What one thing could you do that would make you feel like the relationship will work out? I’ve thought about moving to Ventura County myself. A number of show biz people live there to escape the L.A. hassle. My parents and kids reside there as well, so I’d be closer to everyone important to me. But we’ll see. In the mean time, I’ll see Cinnamon as often as I can and keep her involved in my life and my sleuthing. A guy never knows when he’ll need a choreographer.
Any last comments? I’ve thought about what makes me a good amateur sleuth. Since people know me, or at least my public persona, they feel comfortable around me and they’ll answer questions about the murder. And the bad guys underestimate me. They think I’m just a pretty face and I’ll outsmart them. Hey, a fella has to have some brains to be a teen idol.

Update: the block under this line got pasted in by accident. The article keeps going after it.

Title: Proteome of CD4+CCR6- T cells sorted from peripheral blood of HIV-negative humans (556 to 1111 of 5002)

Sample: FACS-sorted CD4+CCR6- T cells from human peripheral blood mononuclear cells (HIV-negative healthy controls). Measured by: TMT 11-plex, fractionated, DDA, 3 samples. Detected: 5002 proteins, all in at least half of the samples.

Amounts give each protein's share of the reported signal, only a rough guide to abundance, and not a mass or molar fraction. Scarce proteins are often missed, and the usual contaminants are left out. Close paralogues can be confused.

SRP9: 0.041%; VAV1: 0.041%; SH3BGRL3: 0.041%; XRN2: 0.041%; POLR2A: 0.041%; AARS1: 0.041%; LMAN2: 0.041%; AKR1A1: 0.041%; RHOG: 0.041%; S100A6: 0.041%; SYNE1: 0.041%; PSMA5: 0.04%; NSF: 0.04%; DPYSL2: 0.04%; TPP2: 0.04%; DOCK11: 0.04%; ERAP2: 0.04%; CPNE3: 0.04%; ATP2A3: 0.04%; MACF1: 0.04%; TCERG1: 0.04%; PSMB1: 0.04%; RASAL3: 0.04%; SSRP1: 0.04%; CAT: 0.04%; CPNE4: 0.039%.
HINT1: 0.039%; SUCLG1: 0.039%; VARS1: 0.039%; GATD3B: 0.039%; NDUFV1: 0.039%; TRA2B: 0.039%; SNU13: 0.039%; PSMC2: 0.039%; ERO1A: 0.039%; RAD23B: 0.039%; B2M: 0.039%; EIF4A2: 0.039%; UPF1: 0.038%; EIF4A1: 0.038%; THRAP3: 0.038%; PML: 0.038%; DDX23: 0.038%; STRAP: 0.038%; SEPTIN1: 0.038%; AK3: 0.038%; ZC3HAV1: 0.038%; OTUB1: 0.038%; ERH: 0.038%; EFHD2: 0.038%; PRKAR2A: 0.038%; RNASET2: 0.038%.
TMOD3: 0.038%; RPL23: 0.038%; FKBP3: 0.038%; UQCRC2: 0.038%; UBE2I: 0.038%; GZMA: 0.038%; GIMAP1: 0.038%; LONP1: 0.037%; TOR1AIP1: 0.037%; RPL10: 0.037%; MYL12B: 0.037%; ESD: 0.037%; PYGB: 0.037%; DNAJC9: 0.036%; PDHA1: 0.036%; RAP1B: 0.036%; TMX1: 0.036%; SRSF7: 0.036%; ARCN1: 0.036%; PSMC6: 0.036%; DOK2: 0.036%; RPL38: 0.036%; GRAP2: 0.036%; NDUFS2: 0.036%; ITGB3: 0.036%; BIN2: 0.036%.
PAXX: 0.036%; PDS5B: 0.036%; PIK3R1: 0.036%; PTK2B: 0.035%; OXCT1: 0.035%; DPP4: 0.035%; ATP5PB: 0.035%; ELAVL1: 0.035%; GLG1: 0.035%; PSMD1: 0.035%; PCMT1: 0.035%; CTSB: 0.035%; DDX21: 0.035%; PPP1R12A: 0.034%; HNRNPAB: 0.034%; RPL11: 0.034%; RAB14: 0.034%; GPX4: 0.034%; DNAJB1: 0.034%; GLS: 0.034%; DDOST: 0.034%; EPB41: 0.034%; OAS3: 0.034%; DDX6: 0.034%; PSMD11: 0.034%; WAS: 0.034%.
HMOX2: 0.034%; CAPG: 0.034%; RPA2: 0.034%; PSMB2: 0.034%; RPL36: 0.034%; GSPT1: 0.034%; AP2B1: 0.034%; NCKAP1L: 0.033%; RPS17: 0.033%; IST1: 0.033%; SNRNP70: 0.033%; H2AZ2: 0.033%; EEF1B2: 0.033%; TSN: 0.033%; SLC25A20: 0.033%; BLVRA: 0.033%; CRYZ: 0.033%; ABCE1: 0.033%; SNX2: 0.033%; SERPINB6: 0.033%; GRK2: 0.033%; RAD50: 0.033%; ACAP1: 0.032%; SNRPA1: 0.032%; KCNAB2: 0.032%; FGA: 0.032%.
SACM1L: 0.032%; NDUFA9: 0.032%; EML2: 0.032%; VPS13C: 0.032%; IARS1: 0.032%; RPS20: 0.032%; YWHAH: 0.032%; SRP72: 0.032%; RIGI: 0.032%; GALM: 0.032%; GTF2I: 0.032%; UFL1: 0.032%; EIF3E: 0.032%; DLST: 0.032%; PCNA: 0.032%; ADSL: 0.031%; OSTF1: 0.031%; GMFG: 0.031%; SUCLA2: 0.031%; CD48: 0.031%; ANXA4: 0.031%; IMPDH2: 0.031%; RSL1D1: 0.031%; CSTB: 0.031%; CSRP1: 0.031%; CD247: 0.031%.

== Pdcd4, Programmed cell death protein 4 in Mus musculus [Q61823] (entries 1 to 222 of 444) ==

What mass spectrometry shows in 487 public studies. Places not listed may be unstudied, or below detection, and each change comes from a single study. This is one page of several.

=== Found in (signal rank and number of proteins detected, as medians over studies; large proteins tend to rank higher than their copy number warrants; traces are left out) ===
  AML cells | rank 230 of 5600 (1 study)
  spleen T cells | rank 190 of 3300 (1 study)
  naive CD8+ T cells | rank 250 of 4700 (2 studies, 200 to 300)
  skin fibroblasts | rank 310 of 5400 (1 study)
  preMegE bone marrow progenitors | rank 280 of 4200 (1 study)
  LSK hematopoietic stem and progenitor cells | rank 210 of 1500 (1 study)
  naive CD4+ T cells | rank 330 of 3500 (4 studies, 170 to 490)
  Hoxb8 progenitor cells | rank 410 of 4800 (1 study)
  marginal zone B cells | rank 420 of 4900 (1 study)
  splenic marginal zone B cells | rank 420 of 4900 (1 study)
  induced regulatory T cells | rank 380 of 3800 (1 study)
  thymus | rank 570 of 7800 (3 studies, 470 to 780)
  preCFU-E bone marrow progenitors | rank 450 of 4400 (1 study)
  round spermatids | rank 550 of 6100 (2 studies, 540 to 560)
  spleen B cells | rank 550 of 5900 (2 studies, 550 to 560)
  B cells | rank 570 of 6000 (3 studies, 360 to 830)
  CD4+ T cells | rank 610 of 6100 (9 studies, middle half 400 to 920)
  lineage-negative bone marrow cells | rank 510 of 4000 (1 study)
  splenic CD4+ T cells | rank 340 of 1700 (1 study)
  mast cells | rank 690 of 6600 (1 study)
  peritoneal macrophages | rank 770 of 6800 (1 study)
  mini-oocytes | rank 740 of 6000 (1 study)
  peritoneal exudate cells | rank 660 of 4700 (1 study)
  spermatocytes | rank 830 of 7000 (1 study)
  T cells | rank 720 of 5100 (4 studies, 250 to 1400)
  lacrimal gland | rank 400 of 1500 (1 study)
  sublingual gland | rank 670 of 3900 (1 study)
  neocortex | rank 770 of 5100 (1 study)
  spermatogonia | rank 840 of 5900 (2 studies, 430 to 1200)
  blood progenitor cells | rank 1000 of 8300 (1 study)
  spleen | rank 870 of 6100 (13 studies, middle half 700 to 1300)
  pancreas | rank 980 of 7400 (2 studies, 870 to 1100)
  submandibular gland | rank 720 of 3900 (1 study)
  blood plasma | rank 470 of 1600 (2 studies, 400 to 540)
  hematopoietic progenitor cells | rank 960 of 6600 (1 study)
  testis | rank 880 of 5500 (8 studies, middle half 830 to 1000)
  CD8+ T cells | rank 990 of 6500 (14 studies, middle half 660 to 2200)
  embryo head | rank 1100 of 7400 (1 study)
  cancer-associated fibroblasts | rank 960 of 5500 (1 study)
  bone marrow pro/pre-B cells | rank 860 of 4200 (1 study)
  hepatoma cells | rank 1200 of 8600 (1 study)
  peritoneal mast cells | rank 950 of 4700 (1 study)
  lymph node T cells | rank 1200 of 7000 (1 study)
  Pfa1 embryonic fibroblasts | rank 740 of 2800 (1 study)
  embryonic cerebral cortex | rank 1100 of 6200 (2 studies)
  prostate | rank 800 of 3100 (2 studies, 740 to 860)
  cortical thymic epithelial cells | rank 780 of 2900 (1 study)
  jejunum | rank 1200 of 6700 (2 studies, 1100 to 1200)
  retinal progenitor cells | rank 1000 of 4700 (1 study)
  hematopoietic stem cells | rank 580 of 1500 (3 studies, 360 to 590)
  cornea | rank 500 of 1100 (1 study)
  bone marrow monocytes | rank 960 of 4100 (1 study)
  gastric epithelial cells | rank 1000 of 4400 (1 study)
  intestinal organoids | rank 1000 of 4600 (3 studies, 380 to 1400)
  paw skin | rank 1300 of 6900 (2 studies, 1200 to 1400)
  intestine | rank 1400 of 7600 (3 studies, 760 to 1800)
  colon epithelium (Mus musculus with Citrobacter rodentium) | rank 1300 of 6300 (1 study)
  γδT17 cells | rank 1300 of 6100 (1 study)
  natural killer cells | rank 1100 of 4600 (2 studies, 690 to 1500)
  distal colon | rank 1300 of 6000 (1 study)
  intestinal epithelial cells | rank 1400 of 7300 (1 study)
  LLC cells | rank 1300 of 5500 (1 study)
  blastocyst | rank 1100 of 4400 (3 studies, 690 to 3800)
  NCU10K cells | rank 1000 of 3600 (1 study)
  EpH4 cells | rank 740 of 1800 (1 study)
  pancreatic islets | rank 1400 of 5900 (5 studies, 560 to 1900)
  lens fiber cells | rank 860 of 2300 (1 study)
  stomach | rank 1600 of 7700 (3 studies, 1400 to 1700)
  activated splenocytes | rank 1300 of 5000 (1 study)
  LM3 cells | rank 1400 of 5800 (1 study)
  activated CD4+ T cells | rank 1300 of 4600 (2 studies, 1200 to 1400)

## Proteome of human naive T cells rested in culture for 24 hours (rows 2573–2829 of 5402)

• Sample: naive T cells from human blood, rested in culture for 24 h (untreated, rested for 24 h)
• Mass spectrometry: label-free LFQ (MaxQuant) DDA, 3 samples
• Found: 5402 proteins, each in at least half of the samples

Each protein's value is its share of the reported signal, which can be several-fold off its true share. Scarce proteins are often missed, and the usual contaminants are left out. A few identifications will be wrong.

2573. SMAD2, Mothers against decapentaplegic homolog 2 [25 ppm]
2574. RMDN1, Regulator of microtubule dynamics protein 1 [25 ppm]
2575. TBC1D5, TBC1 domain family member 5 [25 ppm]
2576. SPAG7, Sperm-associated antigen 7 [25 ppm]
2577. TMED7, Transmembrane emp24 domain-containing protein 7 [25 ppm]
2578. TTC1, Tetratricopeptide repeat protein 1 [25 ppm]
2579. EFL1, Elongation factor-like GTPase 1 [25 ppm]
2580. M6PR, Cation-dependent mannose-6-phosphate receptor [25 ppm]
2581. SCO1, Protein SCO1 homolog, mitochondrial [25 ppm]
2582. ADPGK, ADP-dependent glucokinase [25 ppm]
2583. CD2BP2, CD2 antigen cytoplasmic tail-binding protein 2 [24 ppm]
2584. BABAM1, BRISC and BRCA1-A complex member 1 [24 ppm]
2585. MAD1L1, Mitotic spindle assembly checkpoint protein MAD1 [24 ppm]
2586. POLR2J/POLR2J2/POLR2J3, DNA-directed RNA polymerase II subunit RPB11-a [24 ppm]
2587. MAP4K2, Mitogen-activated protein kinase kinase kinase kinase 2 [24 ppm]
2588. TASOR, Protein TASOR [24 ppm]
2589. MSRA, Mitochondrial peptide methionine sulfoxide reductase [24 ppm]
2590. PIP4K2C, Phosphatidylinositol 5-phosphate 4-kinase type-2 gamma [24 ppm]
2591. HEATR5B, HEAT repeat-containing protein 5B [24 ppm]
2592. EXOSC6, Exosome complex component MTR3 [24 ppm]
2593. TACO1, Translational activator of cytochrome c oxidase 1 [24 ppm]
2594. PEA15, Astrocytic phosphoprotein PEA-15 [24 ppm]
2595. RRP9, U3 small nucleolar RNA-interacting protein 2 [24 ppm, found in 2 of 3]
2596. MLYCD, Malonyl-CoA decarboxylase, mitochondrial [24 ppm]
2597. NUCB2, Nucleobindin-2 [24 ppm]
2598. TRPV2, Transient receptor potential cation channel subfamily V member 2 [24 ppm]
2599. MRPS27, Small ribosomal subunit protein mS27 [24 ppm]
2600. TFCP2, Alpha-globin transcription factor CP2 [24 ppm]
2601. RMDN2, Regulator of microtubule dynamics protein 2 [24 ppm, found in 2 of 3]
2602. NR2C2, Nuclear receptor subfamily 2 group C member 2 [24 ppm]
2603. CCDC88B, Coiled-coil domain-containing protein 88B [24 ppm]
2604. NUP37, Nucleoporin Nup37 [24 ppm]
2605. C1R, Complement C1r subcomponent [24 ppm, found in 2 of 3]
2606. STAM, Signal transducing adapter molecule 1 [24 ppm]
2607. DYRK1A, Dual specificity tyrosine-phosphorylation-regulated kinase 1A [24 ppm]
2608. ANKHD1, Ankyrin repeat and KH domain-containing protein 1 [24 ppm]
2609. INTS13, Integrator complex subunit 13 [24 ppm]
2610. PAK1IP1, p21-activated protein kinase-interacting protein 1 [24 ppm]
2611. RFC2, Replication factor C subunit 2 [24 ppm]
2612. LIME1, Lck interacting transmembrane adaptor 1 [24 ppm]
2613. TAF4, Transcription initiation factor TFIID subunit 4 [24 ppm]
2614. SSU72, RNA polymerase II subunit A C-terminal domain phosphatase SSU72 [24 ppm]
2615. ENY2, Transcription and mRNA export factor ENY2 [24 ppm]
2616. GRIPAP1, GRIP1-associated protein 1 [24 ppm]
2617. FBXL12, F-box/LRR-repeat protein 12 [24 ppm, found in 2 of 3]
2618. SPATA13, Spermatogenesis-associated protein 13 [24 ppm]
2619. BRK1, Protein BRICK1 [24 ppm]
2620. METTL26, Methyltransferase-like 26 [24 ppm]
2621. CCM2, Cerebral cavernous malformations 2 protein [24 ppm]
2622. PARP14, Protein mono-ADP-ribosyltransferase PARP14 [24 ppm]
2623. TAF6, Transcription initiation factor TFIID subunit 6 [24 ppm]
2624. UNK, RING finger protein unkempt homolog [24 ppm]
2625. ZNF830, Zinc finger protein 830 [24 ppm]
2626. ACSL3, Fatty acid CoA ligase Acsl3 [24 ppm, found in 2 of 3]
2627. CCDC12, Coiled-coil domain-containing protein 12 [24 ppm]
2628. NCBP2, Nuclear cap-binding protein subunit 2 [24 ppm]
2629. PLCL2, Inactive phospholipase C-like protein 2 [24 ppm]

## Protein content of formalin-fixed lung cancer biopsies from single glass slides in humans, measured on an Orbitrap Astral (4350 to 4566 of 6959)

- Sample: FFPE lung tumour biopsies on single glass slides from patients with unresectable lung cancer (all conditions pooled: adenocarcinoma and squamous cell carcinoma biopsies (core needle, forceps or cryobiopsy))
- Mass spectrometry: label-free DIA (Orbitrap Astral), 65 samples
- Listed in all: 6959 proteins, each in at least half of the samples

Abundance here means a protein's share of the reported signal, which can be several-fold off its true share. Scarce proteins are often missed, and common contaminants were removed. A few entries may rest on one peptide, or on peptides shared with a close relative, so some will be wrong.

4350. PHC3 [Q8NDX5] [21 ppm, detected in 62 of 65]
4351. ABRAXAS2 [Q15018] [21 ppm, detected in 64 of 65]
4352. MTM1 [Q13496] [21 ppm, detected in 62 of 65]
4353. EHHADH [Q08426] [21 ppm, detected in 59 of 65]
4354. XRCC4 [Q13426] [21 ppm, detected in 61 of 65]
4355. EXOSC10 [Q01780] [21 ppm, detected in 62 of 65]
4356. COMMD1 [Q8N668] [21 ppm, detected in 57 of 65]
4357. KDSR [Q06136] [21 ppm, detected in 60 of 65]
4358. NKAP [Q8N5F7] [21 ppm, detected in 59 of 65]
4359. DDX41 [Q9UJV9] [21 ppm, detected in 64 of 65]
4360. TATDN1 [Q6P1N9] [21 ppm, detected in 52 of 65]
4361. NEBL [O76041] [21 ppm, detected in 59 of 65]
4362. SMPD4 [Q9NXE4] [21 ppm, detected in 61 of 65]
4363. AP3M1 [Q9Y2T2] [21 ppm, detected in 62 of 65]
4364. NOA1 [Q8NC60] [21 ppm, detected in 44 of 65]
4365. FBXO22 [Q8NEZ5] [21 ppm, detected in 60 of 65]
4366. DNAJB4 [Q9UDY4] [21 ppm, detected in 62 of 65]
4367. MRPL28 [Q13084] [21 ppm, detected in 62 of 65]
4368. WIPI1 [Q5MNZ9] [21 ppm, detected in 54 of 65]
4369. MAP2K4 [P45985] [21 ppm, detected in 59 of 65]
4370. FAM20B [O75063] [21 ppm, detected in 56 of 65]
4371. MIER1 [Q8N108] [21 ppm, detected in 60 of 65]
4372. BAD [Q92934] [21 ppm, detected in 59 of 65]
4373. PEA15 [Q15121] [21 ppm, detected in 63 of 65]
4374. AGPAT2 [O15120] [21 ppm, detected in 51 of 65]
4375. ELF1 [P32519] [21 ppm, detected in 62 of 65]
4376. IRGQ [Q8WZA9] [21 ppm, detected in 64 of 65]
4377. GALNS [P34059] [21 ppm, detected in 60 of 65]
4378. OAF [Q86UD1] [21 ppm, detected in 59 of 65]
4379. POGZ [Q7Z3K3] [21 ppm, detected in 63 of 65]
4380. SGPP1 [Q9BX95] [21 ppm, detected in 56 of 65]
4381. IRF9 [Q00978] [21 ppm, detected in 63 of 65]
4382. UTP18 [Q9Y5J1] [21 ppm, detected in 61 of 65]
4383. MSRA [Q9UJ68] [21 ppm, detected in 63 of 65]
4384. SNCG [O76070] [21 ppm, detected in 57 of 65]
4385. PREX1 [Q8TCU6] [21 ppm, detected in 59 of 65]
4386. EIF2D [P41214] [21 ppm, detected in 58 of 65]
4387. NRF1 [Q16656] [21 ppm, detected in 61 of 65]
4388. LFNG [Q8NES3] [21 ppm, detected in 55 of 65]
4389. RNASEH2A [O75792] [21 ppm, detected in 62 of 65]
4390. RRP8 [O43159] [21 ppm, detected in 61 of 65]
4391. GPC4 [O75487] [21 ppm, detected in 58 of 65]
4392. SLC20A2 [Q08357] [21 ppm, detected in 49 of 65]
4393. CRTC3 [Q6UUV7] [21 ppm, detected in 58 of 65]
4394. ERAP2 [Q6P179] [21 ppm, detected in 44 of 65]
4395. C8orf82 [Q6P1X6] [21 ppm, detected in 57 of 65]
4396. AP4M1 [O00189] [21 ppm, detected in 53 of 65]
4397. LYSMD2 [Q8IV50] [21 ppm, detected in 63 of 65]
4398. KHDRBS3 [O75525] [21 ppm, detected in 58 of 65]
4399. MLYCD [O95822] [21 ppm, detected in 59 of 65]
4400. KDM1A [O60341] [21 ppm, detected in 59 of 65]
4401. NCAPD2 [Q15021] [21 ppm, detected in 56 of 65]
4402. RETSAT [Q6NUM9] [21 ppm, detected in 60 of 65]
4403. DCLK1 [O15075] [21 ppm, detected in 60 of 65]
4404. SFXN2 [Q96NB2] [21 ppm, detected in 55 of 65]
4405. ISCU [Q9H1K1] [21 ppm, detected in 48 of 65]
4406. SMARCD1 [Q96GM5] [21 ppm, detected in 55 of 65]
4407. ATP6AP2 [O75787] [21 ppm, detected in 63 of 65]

Coming Soon from Cozy Cat Press: “The Quirky Quiz Show Caper”
Book blurb: Sandy’s family is in a pickle. His father’s orchestra is facing bankruptcy, and his brother is framed for murder. Sandy finds himself in an art deco theater, a college campus, a radio station and on a crooked TV game show as he pursues the killer. Sandy nearly sings his swan song at a black tie gala benefit when the murderer tries to silence him for good. And Sandy’s also looking for clues on how to make his lovely choreographer his steady girlfriend.
(Set in an old art deco theater)

I wormed my way through the dark, labyrinth backstage area. No wonder old theaters had ghosts—a performer could get lost in here and die. I descended a stairwell with concrete walls that shut out all other sounds. The door at the bottom opened to the basement level. The hall went straight into a dead-end and also split with a branch to the left. Just past this corridor was the elevator. To my right stood the door to the organ room. Just as I started punching the numbers onto keypad, from the left-hand hall came the sound of people running—and a scream.